The A Child Is Missing program is given to law enforcement at no cost. Financial support is obtained through state and federal funding, grants, fundraisers, sponsors and optional donations from law enforcement.

Only law enforcement can activate the program.

It works like this: An officer calls A Child Is Missing, operating 24/7-365, providing pertinent information about the missing person, including description, clothes worn, and time/place last seen.

An ACIM technician records an individual alert message, which is phoned out to the area where the child was last seen. With its high-tech telephone, A Child Is Missing can place up to 1,000 calls in 60 seconds. There is a 98 percent listen rate by residents or businesses answering phones. Call recipients are asked to call police with any information they have about the missing person.

Since 1997, A Child Is Missing has received more than 7,000 calls for assistance from law enforcement and has placed over 7 million alert calls to residents.

A Child Is Missing works in concert with Amber Alert and all child safety programs.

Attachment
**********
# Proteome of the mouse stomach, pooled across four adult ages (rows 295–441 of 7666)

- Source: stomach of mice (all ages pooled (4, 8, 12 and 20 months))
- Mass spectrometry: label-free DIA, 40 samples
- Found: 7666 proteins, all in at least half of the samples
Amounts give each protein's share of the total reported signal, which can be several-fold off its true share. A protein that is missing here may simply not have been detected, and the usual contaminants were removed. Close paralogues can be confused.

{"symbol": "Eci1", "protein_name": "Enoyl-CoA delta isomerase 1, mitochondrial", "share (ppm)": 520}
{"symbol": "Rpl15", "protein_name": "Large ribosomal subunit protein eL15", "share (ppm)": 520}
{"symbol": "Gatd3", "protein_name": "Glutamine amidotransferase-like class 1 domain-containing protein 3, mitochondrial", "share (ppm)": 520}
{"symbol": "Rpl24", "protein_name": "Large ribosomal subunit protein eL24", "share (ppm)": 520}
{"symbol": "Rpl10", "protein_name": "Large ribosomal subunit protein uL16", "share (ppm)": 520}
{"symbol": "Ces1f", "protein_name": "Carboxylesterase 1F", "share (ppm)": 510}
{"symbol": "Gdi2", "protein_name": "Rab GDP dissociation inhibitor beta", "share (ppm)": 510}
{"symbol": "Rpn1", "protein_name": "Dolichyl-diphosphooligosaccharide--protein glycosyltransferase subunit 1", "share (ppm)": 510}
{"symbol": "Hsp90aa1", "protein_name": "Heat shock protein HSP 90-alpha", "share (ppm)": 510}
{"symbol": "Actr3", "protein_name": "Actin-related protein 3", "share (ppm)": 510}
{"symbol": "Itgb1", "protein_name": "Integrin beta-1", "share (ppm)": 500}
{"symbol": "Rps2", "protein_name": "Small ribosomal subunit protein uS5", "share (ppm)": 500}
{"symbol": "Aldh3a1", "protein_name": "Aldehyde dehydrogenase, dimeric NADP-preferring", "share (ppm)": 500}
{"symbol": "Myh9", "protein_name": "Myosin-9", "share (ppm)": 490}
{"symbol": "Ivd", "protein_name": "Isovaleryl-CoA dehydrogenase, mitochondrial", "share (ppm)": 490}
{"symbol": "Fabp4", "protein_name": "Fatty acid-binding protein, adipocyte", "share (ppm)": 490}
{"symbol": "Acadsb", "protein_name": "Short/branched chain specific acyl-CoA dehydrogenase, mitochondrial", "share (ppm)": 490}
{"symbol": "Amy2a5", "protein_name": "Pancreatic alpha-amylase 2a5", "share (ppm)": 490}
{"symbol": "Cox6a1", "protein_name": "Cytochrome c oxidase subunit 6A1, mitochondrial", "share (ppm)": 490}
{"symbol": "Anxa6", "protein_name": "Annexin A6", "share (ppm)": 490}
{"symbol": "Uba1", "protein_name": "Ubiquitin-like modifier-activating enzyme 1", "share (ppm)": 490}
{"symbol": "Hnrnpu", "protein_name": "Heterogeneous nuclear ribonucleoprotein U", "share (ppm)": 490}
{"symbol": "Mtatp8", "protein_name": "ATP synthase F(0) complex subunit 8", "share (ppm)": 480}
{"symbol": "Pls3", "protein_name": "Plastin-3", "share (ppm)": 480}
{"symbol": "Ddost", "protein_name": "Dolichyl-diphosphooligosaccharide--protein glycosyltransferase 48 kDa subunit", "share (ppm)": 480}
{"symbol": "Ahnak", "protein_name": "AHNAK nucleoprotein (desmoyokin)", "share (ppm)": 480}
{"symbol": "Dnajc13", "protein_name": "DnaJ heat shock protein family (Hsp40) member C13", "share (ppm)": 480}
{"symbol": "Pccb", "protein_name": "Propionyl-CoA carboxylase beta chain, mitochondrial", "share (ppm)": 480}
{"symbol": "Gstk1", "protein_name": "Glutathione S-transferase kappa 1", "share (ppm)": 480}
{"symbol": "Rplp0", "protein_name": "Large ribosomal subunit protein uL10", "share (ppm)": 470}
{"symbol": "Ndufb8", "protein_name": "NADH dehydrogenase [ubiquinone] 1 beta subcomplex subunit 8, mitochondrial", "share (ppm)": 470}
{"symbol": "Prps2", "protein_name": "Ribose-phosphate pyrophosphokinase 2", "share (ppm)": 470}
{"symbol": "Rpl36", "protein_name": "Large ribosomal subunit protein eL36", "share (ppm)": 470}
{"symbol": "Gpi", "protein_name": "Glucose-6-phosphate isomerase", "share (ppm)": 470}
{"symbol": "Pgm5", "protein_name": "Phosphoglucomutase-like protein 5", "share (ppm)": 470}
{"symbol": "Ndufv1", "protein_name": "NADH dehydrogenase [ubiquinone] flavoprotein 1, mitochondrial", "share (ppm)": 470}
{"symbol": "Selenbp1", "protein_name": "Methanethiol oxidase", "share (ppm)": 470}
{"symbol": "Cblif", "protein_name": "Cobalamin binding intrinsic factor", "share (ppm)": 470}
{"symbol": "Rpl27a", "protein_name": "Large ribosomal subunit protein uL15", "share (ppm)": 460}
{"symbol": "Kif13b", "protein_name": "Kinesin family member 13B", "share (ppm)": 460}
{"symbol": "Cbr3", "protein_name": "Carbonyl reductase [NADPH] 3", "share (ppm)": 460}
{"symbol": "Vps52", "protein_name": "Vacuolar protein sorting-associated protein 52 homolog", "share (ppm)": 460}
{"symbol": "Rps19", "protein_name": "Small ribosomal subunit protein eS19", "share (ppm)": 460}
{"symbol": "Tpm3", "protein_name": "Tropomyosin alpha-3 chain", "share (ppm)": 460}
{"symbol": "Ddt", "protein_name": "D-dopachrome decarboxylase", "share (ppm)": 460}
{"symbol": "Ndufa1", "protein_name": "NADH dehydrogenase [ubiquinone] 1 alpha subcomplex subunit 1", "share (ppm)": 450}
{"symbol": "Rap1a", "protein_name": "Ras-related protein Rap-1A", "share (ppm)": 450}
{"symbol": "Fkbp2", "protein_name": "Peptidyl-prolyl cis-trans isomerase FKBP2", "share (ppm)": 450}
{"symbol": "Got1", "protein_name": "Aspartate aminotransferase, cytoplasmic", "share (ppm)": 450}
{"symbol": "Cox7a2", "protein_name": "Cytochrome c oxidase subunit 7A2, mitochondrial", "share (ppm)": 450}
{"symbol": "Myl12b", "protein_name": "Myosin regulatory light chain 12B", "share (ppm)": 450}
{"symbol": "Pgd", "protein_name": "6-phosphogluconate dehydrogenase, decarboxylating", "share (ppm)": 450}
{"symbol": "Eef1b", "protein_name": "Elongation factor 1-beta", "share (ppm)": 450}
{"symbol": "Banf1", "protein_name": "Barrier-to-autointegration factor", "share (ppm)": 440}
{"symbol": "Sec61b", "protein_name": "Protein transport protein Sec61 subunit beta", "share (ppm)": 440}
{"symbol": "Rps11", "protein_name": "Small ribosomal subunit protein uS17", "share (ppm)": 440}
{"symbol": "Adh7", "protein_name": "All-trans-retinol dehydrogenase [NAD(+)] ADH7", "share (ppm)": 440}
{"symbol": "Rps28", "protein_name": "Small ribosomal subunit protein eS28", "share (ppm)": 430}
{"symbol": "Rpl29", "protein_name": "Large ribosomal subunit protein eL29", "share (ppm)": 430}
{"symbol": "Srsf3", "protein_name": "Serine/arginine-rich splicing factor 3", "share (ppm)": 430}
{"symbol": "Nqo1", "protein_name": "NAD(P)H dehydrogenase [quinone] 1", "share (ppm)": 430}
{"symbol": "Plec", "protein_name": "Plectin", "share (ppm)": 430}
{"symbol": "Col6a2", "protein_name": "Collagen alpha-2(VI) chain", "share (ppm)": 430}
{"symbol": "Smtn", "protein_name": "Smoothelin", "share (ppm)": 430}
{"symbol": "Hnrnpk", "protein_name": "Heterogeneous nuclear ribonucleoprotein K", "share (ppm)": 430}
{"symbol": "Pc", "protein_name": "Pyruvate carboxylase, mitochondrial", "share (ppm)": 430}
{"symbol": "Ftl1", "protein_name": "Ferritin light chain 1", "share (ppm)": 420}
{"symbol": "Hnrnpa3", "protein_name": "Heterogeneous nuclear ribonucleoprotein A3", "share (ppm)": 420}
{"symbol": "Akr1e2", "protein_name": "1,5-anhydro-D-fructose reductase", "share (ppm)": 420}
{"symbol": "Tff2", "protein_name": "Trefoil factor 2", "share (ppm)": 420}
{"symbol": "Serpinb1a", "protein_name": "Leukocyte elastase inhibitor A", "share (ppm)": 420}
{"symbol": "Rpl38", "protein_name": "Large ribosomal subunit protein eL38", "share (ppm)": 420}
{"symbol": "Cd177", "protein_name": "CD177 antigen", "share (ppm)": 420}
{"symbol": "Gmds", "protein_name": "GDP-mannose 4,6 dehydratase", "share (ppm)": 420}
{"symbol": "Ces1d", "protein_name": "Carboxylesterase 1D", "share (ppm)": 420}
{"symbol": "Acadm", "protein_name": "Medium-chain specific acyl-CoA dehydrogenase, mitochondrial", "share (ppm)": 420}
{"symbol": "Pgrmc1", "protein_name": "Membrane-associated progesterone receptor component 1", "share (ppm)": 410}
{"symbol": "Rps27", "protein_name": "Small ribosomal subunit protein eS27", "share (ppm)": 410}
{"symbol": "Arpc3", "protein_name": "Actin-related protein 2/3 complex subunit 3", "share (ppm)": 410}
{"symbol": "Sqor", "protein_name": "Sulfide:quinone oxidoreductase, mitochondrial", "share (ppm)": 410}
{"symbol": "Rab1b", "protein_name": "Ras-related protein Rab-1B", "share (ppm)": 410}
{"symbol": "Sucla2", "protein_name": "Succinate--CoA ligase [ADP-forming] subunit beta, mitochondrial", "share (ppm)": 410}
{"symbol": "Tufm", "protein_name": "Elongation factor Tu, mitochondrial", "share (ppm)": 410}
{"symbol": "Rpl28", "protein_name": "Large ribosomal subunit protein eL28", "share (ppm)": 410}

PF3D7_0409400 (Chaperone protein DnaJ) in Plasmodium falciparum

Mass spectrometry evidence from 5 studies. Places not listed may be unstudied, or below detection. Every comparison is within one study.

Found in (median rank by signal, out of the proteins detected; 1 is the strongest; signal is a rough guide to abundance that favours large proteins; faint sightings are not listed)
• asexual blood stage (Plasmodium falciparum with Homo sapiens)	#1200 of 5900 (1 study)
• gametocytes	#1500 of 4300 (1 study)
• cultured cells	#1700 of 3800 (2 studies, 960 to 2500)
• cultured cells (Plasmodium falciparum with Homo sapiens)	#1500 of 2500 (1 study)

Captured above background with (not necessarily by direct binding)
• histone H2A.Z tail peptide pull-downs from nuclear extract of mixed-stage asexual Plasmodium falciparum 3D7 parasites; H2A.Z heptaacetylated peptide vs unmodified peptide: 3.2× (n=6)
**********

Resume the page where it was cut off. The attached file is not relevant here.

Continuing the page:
ACIM is the only program of its kind in the country.

The ACIM program should not be confused with the Amber Alert, which is designed for stranger abductions, geographically removed from area of disappearance.

ACIM has very few restrictions and can be activated by one simple phone call.

Law enforcement needs no special equipment or personnel to activate ACIM.

In the past 31 (9/13/2004) months, law enforcement has credited ACIM with 63 successful recoveries. The case follow-up sheets have documented this. The average recovery time has been 1-1/2 hours from placing alert calls.

ACIM stands ready 24/7, 365 days to assist law enforcement agencies large and small, in the search/early recovery prodedure.

Click here --- to view A Child Is Missing Web Site!